Post-Mortem: Making a Fan Game - Why, How and What happens next?
The thoughts and opinions expressed are those of the writer and not Gamasutra or its parent company.
We did something crazy. We made a fan game out of FFVII. Here, we talk about why and how. More interestingly perhaps, are some analytics and observations. If you want to see the game, click on this LINK.
Why did we make it?
The idea came about more than a year ago. To us game designers, it’s interesting to try to adapt different ideas into games. One of the more common exercises is to translate an existing game into a different genre. For instance, how would you make Portal into a top-down shooter? What about making that into a RPG? It’s a really good way that helps you spawn new ideas. In our case, we wondered how a Final Fantasy game will translate into a 2D action side-scroller.
To be honest, we were already in the midst of developing our 2nd title. And we found that there were several elements in our game that could be easily be translated if FFVII was a beat’em up. We were already implementing an elemental system to the players’ attacks, inspired by God of War: Ascension. We realized that the FF Materia system could be worked in that way. We also have a special attack which we eventually converted to the Summon system in FFVII. It was decidedly more elegant and simple compared to our initial implementation.
But we left the discussion at that. It was nothing more than a temptation to distract ourselves from our main project, Dusty Raging Fist. News came during E3 that FFVII is going to be re-made. That’s when we said, let’s do it. After all, FFVII was the game that made me save up and buy my 1st Playstation 18 years ago.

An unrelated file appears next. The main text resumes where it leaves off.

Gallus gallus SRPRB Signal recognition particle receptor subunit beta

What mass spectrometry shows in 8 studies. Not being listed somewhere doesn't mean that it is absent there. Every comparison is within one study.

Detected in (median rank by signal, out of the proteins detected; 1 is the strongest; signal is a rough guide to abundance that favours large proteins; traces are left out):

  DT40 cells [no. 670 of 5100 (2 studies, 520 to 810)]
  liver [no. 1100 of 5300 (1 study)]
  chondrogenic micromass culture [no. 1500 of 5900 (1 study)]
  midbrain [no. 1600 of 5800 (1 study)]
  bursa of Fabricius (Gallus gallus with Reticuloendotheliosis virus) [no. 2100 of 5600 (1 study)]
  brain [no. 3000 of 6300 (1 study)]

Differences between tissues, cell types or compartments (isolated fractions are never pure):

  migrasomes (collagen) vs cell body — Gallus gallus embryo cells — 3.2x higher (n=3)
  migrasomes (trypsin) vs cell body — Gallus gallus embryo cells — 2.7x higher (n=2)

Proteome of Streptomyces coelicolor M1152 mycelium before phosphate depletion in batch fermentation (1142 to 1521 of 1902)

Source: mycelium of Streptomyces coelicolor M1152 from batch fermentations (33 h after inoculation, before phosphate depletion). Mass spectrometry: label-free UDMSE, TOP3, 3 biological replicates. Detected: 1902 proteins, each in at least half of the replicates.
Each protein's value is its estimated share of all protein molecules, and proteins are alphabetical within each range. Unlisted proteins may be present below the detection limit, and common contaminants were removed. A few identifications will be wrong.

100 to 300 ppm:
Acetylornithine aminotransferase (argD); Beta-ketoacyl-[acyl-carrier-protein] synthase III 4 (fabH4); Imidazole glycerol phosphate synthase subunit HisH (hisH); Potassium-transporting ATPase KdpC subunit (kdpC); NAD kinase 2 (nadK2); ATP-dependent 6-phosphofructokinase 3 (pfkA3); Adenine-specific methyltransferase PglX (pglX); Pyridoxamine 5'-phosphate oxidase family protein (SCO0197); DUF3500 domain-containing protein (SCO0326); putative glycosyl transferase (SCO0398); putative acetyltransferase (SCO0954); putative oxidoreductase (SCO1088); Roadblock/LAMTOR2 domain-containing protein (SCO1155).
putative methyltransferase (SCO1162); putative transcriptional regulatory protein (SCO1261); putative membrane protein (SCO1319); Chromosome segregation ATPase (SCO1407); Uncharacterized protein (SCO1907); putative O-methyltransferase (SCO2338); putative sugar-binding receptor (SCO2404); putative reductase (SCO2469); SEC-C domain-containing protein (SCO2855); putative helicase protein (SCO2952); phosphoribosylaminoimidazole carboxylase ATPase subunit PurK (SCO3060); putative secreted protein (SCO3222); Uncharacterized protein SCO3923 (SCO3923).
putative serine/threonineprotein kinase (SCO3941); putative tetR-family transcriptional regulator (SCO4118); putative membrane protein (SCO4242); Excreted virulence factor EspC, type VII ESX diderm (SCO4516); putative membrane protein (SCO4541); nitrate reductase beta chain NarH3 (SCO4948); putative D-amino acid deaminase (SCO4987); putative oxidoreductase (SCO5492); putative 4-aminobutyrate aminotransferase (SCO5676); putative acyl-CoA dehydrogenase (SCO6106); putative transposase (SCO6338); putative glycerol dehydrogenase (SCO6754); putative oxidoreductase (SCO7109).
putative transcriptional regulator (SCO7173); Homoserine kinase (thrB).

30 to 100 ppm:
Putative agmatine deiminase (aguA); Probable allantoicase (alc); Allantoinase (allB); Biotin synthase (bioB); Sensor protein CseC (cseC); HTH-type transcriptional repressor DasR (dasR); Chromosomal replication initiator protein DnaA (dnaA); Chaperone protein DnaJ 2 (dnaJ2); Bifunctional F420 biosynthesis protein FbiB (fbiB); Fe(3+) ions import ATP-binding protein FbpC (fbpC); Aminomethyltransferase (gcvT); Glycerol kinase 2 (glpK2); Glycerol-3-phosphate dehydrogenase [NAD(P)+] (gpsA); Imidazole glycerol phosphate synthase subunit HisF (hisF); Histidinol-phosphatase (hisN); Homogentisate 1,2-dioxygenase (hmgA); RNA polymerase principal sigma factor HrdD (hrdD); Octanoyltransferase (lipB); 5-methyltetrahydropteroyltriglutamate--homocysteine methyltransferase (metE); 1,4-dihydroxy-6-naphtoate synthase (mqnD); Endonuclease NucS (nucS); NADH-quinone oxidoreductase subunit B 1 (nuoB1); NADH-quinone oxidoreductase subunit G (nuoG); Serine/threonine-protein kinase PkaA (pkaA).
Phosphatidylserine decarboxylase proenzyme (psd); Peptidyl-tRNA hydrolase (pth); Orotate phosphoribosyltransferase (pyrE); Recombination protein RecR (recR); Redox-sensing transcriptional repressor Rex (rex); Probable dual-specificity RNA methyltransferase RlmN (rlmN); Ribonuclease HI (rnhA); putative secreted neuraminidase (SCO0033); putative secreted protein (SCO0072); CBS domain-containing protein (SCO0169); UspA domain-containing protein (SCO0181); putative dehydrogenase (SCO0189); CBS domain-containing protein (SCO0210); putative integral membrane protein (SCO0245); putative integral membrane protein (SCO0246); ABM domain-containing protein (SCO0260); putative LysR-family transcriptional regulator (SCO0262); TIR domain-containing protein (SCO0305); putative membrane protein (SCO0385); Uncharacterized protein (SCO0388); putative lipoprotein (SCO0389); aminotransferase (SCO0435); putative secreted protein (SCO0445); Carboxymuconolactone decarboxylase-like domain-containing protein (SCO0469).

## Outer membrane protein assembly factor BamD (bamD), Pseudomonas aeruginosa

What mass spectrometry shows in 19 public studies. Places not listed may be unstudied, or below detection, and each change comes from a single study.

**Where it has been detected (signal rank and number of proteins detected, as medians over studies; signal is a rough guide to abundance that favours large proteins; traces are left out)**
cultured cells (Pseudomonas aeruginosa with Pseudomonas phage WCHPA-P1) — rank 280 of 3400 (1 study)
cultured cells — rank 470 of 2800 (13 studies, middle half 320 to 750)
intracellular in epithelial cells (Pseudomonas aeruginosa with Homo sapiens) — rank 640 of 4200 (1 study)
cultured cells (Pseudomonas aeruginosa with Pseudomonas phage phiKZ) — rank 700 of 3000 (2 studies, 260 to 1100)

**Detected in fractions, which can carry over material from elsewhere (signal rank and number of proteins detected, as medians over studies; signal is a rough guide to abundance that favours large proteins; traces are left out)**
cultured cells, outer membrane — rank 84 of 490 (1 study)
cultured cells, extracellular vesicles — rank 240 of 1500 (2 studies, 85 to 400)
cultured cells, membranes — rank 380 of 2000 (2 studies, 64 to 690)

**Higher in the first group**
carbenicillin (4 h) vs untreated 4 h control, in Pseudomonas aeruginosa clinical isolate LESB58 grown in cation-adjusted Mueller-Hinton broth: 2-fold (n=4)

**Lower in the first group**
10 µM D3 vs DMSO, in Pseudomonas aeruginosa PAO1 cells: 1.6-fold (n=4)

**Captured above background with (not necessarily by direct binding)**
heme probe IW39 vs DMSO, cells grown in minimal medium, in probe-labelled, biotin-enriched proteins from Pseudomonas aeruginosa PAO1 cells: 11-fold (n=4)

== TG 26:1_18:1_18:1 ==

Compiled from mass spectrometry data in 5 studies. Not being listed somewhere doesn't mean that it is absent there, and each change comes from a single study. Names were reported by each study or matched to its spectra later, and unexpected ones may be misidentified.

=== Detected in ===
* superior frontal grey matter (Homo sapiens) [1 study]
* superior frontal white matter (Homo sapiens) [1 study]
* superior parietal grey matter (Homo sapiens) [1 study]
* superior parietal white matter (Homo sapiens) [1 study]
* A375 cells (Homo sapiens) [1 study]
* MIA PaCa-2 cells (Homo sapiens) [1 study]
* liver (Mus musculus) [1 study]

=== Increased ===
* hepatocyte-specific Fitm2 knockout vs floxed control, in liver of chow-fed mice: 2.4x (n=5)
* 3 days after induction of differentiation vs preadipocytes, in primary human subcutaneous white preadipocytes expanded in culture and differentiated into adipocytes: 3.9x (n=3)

We already have a somewhat well defined process, having developed a previous game and in the middle of our second game. But still, in terms of workload, there’s still a lot to do.
Cloud and Tifa’s animation
We have a tremendous amount of different animations for our characters, different attacks, idle, run, jump, hit, even miscellaneous ones like lose balance and summon. Cloud currently have about 750 frames and Tifa, 660. She’s a faster character, so less frames for her. But even then, this is not much if you compare to our internal project. Each of the playable characters in Dusty Raging Fist has about 2000 frames or more. It’s because for this FFVII project, we didn’t have the full set of attacks for the Cloud and Tifa. They don’t need it since it’s just a one level demo.